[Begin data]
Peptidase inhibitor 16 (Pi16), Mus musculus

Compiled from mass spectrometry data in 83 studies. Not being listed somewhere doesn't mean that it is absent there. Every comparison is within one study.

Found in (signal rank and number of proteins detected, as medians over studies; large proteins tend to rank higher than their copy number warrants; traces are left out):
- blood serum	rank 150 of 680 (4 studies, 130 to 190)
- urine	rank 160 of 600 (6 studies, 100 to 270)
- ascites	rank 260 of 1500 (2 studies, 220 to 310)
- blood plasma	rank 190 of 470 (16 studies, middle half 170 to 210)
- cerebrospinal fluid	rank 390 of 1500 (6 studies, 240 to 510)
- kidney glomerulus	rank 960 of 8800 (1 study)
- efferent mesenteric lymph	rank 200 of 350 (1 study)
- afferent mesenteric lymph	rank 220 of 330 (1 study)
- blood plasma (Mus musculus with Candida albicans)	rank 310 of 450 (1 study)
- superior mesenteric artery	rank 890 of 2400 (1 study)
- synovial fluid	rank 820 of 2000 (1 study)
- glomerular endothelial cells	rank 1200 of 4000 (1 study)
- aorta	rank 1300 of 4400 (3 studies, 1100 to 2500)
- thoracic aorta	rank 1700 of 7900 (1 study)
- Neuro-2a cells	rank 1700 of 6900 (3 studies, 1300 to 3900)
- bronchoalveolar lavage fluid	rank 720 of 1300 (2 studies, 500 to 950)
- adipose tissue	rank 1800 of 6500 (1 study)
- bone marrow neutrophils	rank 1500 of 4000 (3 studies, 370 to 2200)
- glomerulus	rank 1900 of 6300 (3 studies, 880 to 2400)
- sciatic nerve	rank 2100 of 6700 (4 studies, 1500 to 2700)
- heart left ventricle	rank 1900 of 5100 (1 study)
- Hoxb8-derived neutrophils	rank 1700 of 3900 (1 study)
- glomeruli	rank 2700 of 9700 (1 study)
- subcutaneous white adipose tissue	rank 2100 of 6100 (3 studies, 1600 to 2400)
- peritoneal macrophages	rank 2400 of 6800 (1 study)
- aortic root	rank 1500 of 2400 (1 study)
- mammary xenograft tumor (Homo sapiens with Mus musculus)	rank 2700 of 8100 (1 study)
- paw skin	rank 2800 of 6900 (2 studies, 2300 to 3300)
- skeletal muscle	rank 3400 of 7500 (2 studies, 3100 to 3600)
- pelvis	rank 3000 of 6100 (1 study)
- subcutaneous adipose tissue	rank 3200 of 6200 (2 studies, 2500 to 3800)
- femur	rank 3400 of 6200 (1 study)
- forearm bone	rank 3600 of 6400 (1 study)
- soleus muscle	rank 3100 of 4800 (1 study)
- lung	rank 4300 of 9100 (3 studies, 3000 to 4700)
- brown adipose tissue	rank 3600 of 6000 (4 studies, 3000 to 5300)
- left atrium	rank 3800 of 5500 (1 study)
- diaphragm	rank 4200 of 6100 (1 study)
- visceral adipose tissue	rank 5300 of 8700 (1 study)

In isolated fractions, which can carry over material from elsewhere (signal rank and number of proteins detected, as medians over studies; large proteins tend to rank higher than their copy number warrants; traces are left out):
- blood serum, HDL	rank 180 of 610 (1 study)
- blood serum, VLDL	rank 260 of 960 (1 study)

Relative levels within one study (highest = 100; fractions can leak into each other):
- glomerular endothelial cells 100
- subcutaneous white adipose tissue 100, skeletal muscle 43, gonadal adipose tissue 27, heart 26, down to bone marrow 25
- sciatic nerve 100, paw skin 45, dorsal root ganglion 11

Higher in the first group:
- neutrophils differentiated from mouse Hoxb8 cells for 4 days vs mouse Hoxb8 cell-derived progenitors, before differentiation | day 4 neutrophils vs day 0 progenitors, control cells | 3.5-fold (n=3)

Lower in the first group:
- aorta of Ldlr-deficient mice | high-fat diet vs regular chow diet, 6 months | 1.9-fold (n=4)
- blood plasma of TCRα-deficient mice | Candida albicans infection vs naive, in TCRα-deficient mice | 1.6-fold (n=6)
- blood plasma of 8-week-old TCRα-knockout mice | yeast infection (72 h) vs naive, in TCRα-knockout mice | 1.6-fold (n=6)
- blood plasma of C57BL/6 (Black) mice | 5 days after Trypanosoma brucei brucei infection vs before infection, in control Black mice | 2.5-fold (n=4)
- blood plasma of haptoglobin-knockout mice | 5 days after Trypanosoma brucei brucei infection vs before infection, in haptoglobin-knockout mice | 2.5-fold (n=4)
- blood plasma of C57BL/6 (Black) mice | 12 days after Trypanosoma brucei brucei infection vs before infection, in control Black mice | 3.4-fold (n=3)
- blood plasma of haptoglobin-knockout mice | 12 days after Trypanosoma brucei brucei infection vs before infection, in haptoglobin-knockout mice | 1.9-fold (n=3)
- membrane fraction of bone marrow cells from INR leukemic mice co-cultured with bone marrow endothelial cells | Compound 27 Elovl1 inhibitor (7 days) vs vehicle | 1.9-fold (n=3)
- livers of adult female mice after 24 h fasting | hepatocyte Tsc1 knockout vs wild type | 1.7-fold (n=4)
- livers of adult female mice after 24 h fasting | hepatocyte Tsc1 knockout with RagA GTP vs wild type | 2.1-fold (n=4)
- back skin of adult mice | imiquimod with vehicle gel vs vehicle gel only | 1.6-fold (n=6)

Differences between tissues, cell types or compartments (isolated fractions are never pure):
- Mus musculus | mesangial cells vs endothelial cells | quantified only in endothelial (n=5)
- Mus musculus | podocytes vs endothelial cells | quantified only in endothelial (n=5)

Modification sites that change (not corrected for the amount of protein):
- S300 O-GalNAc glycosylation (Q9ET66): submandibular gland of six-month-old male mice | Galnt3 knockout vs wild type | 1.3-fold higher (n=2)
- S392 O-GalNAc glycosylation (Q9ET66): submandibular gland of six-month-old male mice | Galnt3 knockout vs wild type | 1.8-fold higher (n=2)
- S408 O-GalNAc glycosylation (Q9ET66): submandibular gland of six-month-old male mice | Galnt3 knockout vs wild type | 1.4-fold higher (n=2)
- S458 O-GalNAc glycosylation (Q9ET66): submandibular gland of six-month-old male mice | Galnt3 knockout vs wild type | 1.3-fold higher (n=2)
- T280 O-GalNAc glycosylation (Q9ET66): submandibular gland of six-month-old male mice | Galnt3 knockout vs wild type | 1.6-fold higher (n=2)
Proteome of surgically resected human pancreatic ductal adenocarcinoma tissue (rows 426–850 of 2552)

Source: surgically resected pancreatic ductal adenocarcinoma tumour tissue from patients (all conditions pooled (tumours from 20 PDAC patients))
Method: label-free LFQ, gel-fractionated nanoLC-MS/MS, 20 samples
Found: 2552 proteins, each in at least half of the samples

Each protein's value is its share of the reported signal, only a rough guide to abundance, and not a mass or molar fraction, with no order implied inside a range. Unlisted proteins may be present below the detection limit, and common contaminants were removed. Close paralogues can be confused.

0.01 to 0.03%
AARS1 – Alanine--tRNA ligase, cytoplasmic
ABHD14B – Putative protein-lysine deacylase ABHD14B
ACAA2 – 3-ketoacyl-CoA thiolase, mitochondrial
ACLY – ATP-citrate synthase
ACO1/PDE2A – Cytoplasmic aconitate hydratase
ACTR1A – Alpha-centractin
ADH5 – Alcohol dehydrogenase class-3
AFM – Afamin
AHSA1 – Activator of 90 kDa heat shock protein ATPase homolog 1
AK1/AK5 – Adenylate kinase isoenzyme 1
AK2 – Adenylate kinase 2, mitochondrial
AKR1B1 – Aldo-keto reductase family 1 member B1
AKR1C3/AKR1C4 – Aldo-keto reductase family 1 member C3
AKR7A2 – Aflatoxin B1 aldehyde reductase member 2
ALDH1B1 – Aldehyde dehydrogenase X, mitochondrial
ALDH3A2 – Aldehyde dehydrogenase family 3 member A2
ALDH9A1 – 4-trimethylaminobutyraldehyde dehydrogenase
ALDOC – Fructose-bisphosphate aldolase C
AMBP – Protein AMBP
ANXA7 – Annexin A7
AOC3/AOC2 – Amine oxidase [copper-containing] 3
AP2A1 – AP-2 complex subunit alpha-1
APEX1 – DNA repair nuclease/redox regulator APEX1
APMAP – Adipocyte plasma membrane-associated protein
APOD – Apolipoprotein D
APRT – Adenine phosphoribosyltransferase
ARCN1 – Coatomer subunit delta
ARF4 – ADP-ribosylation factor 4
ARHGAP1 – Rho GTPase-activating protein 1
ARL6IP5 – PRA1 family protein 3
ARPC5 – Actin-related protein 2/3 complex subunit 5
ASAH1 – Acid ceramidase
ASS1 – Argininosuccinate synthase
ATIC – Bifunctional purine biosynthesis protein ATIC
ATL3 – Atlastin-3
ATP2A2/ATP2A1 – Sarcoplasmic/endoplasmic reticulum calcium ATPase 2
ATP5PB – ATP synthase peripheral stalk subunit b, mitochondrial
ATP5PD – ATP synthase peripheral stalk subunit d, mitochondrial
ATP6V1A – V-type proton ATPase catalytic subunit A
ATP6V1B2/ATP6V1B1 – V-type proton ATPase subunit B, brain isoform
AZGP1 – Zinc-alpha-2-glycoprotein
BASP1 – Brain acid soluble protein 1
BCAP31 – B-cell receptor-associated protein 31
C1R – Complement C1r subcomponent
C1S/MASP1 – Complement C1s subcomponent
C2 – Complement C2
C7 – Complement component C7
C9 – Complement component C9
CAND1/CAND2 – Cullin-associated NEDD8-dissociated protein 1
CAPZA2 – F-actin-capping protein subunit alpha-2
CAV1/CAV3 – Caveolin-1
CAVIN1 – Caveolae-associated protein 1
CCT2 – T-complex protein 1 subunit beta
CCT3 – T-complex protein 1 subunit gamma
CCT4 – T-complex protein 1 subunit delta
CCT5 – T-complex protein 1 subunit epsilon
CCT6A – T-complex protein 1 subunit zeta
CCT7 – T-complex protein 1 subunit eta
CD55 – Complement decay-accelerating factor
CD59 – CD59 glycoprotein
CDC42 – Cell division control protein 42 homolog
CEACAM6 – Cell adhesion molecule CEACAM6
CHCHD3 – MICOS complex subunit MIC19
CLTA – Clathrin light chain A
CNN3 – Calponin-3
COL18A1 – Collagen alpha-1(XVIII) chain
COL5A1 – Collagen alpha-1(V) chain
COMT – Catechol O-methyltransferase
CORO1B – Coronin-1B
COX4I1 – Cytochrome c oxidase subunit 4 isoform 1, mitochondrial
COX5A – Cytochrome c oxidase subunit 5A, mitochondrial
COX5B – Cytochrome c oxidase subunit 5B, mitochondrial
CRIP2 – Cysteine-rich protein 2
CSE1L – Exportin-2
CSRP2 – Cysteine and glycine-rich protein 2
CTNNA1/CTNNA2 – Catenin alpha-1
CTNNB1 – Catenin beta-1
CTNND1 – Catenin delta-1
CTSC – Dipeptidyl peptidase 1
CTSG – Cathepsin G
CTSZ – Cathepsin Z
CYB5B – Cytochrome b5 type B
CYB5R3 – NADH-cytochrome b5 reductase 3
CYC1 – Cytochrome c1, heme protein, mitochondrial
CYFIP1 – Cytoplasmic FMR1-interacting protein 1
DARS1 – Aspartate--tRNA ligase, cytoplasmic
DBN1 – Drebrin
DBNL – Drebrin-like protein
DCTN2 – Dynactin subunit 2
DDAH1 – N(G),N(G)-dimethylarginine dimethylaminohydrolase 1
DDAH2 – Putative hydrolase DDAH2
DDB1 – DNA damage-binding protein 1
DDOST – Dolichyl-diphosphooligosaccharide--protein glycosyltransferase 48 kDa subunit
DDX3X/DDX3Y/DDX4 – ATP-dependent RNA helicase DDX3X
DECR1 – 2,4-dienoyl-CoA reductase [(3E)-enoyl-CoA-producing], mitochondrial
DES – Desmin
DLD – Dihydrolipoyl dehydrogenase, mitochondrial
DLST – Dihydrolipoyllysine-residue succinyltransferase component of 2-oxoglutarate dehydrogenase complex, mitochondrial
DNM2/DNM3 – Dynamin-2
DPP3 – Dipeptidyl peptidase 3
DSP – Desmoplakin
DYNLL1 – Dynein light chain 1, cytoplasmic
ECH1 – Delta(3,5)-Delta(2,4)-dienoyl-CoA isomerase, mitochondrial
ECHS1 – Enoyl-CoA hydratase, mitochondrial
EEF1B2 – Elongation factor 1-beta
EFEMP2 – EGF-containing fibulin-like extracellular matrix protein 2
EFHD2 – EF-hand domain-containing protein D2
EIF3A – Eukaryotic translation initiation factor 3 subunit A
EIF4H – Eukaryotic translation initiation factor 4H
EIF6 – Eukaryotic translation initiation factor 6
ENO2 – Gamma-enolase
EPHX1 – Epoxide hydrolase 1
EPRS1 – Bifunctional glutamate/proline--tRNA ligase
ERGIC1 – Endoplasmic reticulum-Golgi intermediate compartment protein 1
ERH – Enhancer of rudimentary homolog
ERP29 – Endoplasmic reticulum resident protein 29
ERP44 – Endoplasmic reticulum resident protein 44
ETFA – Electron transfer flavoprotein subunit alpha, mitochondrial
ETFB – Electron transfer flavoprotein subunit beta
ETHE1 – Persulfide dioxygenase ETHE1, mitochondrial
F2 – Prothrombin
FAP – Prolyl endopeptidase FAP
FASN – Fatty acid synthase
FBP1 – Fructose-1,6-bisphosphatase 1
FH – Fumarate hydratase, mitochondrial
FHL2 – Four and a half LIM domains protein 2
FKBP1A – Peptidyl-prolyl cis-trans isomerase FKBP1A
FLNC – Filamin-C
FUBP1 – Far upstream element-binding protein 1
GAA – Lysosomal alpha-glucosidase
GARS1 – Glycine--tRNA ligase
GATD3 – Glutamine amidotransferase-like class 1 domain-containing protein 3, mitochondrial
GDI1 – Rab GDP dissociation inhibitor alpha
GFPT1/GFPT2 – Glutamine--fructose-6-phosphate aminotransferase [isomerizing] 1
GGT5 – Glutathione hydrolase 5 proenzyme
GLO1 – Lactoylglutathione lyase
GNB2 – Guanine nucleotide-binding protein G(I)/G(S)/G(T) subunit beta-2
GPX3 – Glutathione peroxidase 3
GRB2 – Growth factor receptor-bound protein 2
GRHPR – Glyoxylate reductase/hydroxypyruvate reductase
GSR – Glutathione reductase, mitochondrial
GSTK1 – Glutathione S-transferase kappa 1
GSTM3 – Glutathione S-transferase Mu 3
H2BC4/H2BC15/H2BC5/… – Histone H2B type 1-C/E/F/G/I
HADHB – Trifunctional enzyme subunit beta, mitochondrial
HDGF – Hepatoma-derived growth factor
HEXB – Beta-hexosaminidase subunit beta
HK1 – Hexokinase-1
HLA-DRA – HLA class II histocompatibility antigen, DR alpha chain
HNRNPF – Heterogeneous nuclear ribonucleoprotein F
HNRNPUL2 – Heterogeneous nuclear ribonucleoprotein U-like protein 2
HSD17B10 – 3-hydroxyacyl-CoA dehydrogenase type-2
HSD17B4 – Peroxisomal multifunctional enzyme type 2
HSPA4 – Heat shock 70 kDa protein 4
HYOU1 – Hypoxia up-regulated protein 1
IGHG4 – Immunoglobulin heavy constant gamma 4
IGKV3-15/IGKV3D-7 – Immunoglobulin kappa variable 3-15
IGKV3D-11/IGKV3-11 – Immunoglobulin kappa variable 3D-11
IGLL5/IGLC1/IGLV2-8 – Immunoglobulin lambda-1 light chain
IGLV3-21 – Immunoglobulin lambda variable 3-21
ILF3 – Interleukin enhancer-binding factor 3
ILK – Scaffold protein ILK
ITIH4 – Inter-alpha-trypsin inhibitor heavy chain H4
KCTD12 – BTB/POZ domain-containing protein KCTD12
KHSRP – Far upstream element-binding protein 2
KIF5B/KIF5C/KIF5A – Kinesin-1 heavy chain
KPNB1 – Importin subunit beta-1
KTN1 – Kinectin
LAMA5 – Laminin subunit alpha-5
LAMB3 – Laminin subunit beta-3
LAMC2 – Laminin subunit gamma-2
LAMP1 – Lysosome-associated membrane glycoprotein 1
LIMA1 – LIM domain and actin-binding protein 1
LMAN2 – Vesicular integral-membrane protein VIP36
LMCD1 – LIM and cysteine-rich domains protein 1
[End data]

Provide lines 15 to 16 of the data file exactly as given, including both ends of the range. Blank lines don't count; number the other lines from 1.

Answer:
- glomerular endothelial cells	rank 1200 of 4000 (1 study)
- aorta	rank 1300 of 4400 (3 studies, 1100 to 2500)